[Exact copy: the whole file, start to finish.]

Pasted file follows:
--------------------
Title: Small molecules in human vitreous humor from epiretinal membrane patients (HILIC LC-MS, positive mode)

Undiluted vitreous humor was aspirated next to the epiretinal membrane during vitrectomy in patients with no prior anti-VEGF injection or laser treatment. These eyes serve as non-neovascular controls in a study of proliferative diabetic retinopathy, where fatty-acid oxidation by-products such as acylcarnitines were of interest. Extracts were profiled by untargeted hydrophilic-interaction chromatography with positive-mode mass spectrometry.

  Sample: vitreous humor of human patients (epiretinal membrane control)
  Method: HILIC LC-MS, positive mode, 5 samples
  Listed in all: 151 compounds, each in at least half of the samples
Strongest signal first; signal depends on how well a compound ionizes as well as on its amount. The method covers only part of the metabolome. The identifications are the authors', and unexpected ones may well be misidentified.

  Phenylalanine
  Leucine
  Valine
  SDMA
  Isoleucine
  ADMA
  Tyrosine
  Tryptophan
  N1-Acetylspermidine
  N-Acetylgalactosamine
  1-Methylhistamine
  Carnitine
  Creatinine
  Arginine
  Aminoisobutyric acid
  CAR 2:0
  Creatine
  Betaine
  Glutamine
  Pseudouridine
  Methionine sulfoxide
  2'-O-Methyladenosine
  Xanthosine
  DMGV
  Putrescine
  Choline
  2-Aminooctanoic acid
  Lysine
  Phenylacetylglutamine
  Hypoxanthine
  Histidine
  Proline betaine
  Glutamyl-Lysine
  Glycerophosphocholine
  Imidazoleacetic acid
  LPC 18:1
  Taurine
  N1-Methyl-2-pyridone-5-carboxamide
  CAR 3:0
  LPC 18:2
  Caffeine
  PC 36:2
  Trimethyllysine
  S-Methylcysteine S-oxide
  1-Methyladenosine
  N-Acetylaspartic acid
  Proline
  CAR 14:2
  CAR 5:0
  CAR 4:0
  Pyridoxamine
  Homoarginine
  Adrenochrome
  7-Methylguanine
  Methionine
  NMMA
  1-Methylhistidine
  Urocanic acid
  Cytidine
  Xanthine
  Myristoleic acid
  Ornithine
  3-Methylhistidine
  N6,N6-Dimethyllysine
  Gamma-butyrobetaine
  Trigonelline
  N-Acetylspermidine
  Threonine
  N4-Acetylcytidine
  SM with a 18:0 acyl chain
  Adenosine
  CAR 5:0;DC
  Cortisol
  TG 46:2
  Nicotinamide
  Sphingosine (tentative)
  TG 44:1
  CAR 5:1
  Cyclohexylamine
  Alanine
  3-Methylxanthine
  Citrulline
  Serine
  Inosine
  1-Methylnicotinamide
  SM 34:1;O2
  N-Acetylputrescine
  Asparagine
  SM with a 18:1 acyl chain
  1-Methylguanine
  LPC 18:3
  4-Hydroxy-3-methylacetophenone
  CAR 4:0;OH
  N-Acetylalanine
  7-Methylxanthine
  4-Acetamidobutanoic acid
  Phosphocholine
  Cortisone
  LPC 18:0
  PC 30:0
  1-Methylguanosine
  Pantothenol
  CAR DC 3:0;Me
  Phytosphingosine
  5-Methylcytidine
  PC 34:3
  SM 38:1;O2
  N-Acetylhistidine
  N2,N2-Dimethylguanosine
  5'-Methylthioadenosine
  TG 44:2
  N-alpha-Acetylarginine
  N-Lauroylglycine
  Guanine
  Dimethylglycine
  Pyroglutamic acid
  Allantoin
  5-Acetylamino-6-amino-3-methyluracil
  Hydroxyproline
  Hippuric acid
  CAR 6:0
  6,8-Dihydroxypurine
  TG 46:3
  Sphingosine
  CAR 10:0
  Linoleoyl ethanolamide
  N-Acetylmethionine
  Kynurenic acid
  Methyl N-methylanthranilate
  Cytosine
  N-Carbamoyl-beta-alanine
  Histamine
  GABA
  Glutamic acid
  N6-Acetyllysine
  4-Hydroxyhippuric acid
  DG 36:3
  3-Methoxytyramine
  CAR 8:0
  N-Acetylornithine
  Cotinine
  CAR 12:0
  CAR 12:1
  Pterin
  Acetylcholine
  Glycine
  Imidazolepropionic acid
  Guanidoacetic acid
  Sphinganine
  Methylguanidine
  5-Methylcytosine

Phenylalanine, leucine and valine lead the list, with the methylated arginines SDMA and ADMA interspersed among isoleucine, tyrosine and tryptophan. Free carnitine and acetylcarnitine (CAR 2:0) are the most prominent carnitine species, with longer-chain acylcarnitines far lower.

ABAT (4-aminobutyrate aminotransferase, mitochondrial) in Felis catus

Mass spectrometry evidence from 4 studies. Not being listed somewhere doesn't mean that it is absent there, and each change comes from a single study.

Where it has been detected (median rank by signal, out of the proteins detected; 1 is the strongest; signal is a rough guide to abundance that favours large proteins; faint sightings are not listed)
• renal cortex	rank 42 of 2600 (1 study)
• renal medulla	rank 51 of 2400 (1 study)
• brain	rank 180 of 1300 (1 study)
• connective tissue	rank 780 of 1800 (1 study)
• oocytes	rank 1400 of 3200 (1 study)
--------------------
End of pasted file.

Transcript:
Title: Small molecules in human vitreous humor from epiretinal membrane patients (HILIC LC-MS, positive mode)

Undiluted vitreous humor was aspirated next to the epiretinal membrane during vitrectomy in patients with no prior anti-VEGF injection or laser treatment. These eyes serve as non-neovascular controls in a study of proliferative diabetic retinopathy, where fatty-acid oxidation by-products such as acylcarnitines were of interest. Extracts were profiled by untargeted hydrophilic-interaction chromatography with positive-mode mass spectrometry.

  Sample: vitreous humor of human patients (epiretinal membrane control)
  Method: HILIC LC-MS, positive mode, 5 samples
  Listed in all: 151 compounds, each in at least half of the samples
Strongest signal first; signal depends on how well a compound ionizes as well as on its amount. The method covers only part of the metabolome. The identifications are the authors', and unexpected ones may well be misidentified.

  Phenylalanine
  Leucine
  Valine
  SDMA
  Isoleucine
  ADMA
  Tyrosine
  Tryptophan
  N1-Acetylspermidine
  N-Acetylgalactosamine
  1-Methylhistamine
  Carnitine
  Creatinine
  Arginine
  Aminoisobutyric acid
  CAR 2:0
  Creatine
  Betaine
  Glutamine
  Pseudouridine
  Methionine sulfoxide
  2'-O-Methyladenosine
  Xanthosine
  DMGV
  Putrescine
  Choline
  2-Aminooctanoic acid
  Lysine
  Phenylacetylglutamine
  Hypoxanthine
  Histidine
  Proline betaine
  Glutamyl-Lysine
  Glycerophosphocholine
  Imidazoleacetic acid
  LPC 18:1
  Taurine
  N1-Methyl-2-pyridone-5-carboxamide
  CAR 3:0
  LPC 18:2
  Caffeine
  PC 36:2
  Trimethyllysine
  S-Methylcysteine S-oxide
  1-Methyladenosine
  N-Acetylaspartic acid
  Proline
  CAR 14:2
  CAR 5:0
  CAR 4:0
  Pyridoxamine
  Homoarginine
  Adrenochrome
  7-Methylguanine
  Methionine
  NMMA
  1-Methylhistidine
  Urocanic acid
  Cytidine
  Xanthine
  Myristoleic acid
  Ornithine
  3-Methylhistidine
  N6,N6-Dimethyllysine
  Gamma-butyrobetaine
  Trigonelline
  N-Acetylspermidine
  Threonine
  N4-Acetylcytidine
  SM with a 18:0 acyl chain
  Adenosine
  CAR 5:0;DC
  Cortisol
  TG 46:2
  Nicotinamide
  Sphingosine (tentative)
  TG 44:1
  CAR 5:1
  Cyclohexylamine
  Alanine
  3-Methylxanthine
  Citrulline
  Serine
  Inosine
  1-Methylnicotinamide
  SM 34:1;O2
  N-Acetylputrescine
  Asparagine
  SM with a 18:1 acyl chain
  1-Methylguanine
  LPC 18:3
  4-Hydroxy-3-methylacetophenone
  CAR 4:0;OH
  N-Acetylalanine
  7-Methylxanthine
  4-Acetamidobutanoic acid
  Phosphocholine
  Cortisone
  LPC 18:0
  PC 30:0
  1-Methylguanosine
  Pantothenol
  CAR DC 3:0;Me
  Phytosphingosine
  5-Methylcytidine
  PC 34:3
  SM 38:1;O2
  N-Acetylhistidine
  N2,N2-Dimethylguanosine
  5'-Methylthioadenosine
  TG 44:2
  N-alpha-Acetylarginine
  N-Lauroylglycine
  Guanine
  Dimethylglycine
  Pyroglutamic acid
  Allantoin
  5-Acetylamino-6-amino-3-methyluracil
  Hydroxyproline
  Hippuric acid
  CAR 6:0
  6,8-Dihydroxypurine
  TG 46:3
  Sphingosine
  CAR 10:0
  Linoleoyl ethanolamide
  N-Acetylmethionine
  Kynurenic acid
  Methyl N-methylanthranilate
  Cytosine
  N-Carbamoyl-beta-alanine
  Histamine
  GABA
  Glutamic acid
  N6-Acetyllysine
  4-Hydroxyhippuric acid
  DG 36:3
  3-Methoxytyramine
  CAR 8:0
  N-Acetylornithine
  Cotinine
  CAR 12:0
  CAR 12:1
  Pterin
  Acetylcholine
  Glycine
  Imidazolepropionic acid
  Guanidoacetic acid
  Sphinganine
  Methylguanidine
  5-Methylcytosine

Phenylalanine, leucine and valine lead the list, with the methylated arginines SDMA and ADMA interspersed among isoleucine, tyrosine and tryptophan. Free carnitine and acetylcarnitine (CAR 2:0) are the most prominent carnitine species, with longer-chain acylcarnitines far lower.

ABAT (4-aminobutyrate aminotransferase, mitochondrial) in Felis catus

Mass spectrometry evidence from 4 studies. Not being listed somewhere doesn't mean that it is absent there, and each change comes from a single study.

Where it has been detected (median rank by signal, out of the proteins detected; 1 is the strongest; signal is a rough guide to abundance that favours large proteins; faint sightings are not listed)
• renal cortex	rank 42 of 2600 (1 study)
• renal medulla	rank 51 of 2400 (1 study)
• brain	rank 180 of 1300 (1 study)
• connective tissue	rank 780 of 1800 (1 study)
• oocytes	rank 1400 of 3200 (1 study)